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(55:46; Prime Number)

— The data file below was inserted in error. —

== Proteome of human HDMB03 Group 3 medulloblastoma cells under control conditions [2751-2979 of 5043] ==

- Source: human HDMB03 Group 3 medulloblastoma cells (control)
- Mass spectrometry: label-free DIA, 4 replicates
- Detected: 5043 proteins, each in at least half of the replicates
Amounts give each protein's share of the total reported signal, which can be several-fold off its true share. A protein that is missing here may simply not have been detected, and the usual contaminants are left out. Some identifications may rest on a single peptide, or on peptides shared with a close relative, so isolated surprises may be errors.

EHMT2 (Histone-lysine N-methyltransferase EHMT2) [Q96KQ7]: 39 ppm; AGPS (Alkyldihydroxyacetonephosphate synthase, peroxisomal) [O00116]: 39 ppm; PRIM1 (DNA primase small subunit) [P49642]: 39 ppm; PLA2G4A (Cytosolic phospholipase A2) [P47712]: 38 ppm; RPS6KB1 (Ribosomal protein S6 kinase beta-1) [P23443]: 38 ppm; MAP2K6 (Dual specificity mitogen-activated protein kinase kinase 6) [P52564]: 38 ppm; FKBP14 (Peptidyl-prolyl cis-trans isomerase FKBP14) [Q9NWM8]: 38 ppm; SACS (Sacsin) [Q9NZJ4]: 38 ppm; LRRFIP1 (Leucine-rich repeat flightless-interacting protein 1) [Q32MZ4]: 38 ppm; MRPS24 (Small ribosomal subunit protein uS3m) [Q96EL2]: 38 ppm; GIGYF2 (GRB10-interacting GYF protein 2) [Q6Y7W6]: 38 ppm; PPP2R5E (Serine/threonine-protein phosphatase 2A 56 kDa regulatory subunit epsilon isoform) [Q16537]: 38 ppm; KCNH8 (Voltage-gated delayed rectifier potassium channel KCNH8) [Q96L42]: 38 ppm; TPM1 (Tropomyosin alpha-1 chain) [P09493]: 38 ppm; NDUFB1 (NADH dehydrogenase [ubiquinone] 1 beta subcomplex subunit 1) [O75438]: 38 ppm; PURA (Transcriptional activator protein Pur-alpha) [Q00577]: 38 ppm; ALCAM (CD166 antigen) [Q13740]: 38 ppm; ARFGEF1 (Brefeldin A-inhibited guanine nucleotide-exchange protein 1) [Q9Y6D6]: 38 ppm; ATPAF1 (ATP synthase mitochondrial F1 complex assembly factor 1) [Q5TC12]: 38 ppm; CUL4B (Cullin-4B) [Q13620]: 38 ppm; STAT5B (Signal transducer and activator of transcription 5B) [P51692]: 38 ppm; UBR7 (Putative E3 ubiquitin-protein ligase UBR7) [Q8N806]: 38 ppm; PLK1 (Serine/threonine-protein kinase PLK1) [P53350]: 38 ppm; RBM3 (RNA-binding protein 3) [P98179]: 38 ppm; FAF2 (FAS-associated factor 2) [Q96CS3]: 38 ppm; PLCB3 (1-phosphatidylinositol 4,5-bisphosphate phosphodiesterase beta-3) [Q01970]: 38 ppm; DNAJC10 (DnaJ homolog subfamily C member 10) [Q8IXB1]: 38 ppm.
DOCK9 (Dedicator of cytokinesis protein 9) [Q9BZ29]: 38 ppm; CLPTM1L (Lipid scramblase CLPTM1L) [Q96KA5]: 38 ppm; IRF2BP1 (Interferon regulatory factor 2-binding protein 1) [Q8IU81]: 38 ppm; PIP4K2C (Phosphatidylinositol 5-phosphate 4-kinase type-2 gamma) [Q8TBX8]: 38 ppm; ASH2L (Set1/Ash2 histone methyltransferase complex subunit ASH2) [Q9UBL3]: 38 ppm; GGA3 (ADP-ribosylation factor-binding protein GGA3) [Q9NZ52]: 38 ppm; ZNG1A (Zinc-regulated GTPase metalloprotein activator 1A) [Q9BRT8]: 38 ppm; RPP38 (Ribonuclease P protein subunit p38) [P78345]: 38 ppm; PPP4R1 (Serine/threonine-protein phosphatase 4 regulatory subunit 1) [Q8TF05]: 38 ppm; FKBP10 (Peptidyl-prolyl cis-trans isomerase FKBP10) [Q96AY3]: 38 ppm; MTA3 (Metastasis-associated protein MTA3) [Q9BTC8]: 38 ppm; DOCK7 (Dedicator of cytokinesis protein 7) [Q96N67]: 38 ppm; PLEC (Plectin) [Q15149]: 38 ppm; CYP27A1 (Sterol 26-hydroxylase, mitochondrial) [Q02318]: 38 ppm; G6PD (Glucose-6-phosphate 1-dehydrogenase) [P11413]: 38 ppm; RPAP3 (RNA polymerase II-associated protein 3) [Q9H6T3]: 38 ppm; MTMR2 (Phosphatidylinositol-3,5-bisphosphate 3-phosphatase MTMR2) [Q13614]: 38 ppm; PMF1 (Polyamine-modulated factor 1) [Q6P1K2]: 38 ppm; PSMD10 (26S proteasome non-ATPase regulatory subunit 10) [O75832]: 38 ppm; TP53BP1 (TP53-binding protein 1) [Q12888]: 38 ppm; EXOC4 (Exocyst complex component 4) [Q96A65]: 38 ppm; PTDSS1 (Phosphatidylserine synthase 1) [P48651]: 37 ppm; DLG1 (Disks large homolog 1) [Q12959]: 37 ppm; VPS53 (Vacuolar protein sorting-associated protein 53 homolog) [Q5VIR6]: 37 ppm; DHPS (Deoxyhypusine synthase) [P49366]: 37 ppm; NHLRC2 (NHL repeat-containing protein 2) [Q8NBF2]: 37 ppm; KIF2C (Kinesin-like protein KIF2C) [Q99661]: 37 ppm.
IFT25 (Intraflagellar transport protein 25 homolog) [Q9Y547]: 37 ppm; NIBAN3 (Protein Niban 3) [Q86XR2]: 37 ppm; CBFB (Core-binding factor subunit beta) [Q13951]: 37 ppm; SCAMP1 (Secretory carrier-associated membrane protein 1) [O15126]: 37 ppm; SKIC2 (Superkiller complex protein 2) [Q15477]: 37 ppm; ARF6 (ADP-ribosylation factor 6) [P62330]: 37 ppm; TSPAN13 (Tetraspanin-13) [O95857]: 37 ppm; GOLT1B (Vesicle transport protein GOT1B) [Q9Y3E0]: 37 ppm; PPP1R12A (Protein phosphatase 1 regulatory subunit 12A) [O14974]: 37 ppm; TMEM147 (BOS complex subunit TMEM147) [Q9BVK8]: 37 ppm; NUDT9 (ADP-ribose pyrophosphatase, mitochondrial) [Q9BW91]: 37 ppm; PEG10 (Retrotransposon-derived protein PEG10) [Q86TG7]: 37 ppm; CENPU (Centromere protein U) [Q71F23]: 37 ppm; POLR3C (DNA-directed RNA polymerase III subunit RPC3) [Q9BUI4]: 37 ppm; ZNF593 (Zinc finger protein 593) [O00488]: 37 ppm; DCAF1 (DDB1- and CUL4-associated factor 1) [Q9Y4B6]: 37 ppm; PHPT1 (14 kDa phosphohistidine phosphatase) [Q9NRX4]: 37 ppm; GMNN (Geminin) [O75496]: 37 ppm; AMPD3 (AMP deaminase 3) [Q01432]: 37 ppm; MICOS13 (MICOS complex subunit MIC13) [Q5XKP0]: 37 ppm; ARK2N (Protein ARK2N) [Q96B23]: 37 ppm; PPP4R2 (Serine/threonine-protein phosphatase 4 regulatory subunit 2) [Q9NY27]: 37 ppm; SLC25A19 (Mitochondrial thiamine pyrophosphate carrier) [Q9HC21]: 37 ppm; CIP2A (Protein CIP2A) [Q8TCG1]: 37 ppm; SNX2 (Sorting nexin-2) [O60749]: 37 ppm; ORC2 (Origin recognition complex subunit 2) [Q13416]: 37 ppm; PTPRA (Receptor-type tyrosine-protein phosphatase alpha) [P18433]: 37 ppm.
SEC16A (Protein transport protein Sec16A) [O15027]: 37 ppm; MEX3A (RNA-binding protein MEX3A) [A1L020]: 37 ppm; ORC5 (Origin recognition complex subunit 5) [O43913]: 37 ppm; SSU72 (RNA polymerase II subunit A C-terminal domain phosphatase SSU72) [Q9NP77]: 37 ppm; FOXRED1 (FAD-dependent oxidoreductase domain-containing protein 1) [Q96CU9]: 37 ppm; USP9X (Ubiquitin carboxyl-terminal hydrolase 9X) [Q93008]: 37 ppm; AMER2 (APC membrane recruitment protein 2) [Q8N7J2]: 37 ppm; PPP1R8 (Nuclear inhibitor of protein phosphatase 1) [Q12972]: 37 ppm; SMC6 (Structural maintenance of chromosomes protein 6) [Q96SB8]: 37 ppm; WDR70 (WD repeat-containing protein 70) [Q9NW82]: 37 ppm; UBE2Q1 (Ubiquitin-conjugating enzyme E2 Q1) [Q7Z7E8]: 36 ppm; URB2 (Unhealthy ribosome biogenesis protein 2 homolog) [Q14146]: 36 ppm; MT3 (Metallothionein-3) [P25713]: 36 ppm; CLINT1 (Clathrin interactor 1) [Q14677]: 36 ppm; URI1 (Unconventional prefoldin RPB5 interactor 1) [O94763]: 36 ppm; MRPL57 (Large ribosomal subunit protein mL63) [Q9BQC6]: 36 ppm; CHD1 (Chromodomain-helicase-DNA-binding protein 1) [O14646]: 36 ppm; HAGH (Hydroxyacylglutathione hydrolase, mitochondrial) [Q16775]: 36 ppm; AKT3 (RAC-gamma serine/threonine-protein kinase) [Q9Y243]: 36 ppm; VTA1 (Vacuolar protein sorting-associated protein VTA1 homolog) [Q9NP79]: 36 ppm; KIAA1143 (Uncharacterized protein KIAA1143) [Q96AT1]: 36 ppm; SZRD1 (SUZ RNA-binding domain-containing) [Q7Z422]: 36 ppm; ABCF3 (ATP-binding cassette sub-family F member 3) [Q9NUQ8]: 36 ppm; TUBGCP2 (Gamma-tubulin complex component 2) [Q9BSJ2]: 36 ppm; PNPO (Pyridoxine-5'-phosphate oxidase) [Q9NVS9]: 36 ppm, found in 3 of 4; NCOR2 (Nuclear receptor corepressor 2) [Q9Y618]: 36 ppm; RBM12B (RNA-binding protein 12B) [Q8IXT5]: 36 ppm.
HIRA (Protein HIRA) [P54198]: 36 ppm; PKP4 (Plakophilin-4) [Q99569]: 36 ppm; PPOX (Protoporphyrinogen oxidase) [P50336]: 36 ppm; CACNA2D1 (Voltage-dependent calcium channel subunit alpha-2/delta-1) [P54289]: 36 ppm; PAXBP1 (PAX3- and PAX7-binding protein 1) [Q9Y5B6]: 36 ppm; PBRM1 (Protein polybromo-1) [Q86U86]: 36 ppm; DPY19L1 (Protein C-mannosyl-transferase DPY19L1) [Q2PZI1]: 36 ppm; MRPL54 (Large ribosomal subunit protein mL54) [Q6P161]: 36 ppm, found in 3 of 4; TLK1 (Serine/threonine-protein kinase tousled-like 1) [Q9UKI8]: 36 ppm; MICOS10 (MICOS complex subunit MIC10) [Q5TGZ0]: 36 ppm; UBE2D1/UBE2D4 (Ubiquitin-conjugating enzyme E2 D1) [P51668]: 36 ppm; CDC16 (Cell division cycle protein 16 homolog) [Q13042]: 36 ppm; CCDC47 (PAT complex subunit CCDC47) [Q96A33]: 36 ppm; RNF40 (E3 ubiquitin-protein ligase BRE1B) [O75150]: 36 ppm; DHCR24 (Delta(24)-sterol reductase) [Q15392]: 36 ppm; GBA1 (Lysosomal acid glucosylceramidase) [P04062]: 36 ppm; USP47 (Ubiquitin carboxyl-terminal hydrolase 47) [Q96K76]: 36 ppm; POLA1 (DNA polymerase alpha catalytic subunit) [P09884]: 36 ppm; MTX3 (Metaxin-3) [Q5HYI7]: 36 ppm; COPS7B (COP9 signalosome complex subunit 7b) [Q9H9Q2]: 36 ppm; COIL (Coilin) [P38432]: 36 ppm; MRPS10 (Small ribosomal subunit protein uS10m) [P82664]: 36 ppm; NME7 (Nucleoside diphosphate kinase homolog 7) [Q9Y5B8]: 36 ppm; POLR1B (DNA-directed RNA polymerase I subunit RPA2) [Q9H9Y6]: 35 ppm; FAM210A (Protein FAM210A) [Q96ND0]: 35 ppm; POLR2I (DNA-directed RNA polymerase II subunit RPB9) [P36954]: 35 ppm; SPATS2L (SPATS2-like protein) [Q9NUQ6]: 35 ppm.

No, this isnít the well-known Accept who have been making a mighty noise for some forty years, but instead is a solo progressive artist from Japan called Hisao. This is his sixth album, and was released earlier this year, with his debut coming out back in 2007. There was a time when I was listening to a great deal of Japanese progressive rock and must admit to having not previously come across a project quite like this. Most bands seemed to either be into classic progressive rock or jazz fusion, whereas what we have here is someone who is fully embracing the neo-prog scene of 25 years ago. Where Hisao succeeds very well is in making one think that Accept are indeed a band as opposed to a one-man project, as he is a strong guitarist and keyboard player, with some delicate piano here and there as well. His vocals are also clear and relatively unaccented, and it feels as if he is channelling Pendragon from 25 years ago, along with Shadowland. There are times, such as during ďAn Ancient VoiceĒ, when there are passages which just make the listener smile, but there are others when there is the feeling that he isnít really sure where he is trying to take the music. It can lose the thread, and along with it, the listener. It isnít a bad album, but solid as opposed to anything essential. If you are a fan of neo prog, particularly that of the early Nineties, then may well be interested. There are some strong rock guitar lines, and passages that can be inspired, but not all the time. I should also make comment on the digipak, which contains all the lyrics (which are all in English), as it is a nice presentation which isnít always the case with a self-release. It is a mystery as to why he chose to use the name of such a well-known band, but if you can get past the confusion then this may be to your taste.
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